Papers of Nachman Blumental
Scope and Contents
Series I consists of Nachman Blumental's professional career, including correspondence, extensive Holocaust research, and publications.
Subseries 1: Material for the Nazi German dictionary is divided into two sub-subseries.
Sub-subseries A consists of notes, entries, and source material related to Blumental's German Nazi dictionary project. Materials in folders are loosely organized alphabetically, and source materials range from photographs, correspondence, to administrative Nazi documents. Extensive notes and entries (including Blumental's edits), both typed and handwritten, make up the bulk of the Sub-subseries.
Sub-subseries B consists of the extensive dictionary cards (including bibliography cards, etc.) written down and organized by Blumental. Majority of the cards are loosely organized alphabetically, but also include miscellaneous materials and cards about historical figures, geographic locations, and terms and idioms used by Jews in ghettos and camps.
Subseries 2 consists of correspondence between individuals and organizations related to Blumental's professional work. Of note is the extensive correspondence between Blumental and Yad Vashem (where he worked), which also includes material and notes related to Yad Vashem, including agreements, publications, institutional records, pamphlets and programs for conferences, etc; various newspapers; historians and writers.
Subseries 3 consists of essays and articles written by Nachman Blumental, as well as writings collected by Nachman Blumental but penned by others. The essays and articles predominantly focus on various aspects of the Holocaust, and include handwritten drafts, typed drafts, and publications (mainly newspaper clippings). Materials are loosely organized by subject (or by title, if the item is a published pamphlet or brochure), although there is significant overlap between the folders as the majority of the writings are focused on several aspects of the Holocaust.
Subseries 4 contains the rich and extensive Holocaust research that Blumental dedicated his life to gathering and collecting.
Sub-subseries A consists of notes gathered and collected by Blumental on various aspects of the Holocaust and Jewish life during the war. Sources include numerous memoirs, testimonies, diaries, literary work, songs, poems, books, official and administrative Nazi documents, articles and essays, newspaper clippings, and correspondence.
Sub-subseries B contains witness accounts, testimonies, and memoirs, while Sub-subseries C includes materials on songs, poems, parodies, music, and folklore from various camps and ghettos.
Sub-subseries D focuses on the Łódź (Litzmannstadt) ghetto, and includes important originial Nazi and Judenrat documents. It also contains Blumental's initial work on his Łódź Ghetto Encyclopedia, as well as issues of the Geto-tsaytung. Sub-subseries E includes original documents from labor and concentration camps including Auschwitz,Bełżec, and Lipowa camp, as well as a file on Josef Küppers.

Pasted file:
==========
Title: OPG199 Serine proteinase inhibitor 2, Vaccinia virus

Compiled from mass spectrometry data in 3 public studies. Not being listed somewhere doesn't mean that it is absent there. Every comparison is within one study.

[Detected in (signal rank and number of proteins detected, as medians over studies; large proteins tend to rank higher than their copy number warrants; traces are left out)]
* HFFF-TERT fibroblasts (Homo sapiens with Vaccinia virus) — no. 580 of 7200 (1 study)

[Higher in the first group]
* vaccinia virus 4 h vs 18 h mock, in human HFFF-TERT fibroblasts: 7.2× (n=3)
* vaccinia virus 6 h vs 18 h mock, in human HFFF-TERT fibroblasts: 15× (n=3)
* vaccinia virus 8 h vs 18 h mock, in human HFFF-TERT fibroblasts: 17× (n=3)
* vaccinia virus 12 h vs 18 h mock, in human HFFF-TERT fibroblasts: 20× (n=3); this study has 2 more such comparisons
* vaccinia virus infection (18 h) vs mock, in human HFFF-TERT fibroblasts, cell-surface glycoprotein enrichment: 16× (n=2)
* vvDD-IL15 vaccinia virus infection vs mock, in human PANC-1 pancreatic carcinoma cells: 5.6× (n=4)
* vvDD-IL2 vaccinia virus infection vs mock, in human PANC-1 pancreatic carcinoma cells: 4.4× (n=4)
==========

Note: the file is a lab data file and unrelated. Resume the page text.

Series II contains personal correspondence with friends and family, family photos, and Blumental's personal diaries, writings, as well as personal documents, such as medical, finanacial,and employment records. Access to Series II is currently restricted.
Katrin Stoll, “Traces of the Holocaust in Nachman Blumental’s Archive: The Murder of Maria and Ariel Blumental in Wielopole Skrzyńskie during the German Occupation,” in: Yad Vashem Studies 49 (2021), S. 155-193.
- Majority of material found in 1940s-1970s
- Blumenthal, Nachman (Person)
Language of Materials
The collection is predominantly in Yiddish, Polish, German, Hebrew, with some French, Russian, English, as well as individual items in Ukrainian, Bashkir, and Spanish.
Restrictions on Access
This collection is currently being digitized and images will go up on a rolling basis. Restricted access to Series 2: Personal. If you have any questions, please contact email@example.com.
Biographical / Historical
Nachman Blumental was born in 1902 in Borszczów (Galicia, Austria-Hungary), today Borshchiv, Ukraine. Before the war, he studied Polish language and literature, history, and education at the University of Warsaw. He received his first degree of philosophy in 1928, and from then on he worked as a schoolteacher in Lublin and later in Łódź. Blumental completed his master's degree with a thesis called “O przenośni” (On Metaphor) in 1934. He published articles on literature, literary theory, folklore, and metaphorology in Yiddish newspapers and magazines such as Literarishe bleter (a newspaper published by his cousin, Nachman Meisel), Naye shul, Vokhnblat, Arbeter-tsaytung, Foroys, Lublin togblat, and others, as well as in Polish periodicals such as Dziennik Urzędowy Kuratorjum Okręgu Szkolnego Lubelskiego. Already before the war, Blumental had acted as a zamler, a collector of ethnographic and historical documents on the Jews and was a member of the Friends of YIVO society of Łódź, headed by Dr. Filip Fridman (Philip Friedman). In 1939, he returned to Borszczów, where he worked as a school inspector until 1941. After the outbreak of the German-Soviet war, he relocated to Bashkiria (officially, Bashkortostan), where he worked as a high school teacher as well as the head of pedagogy.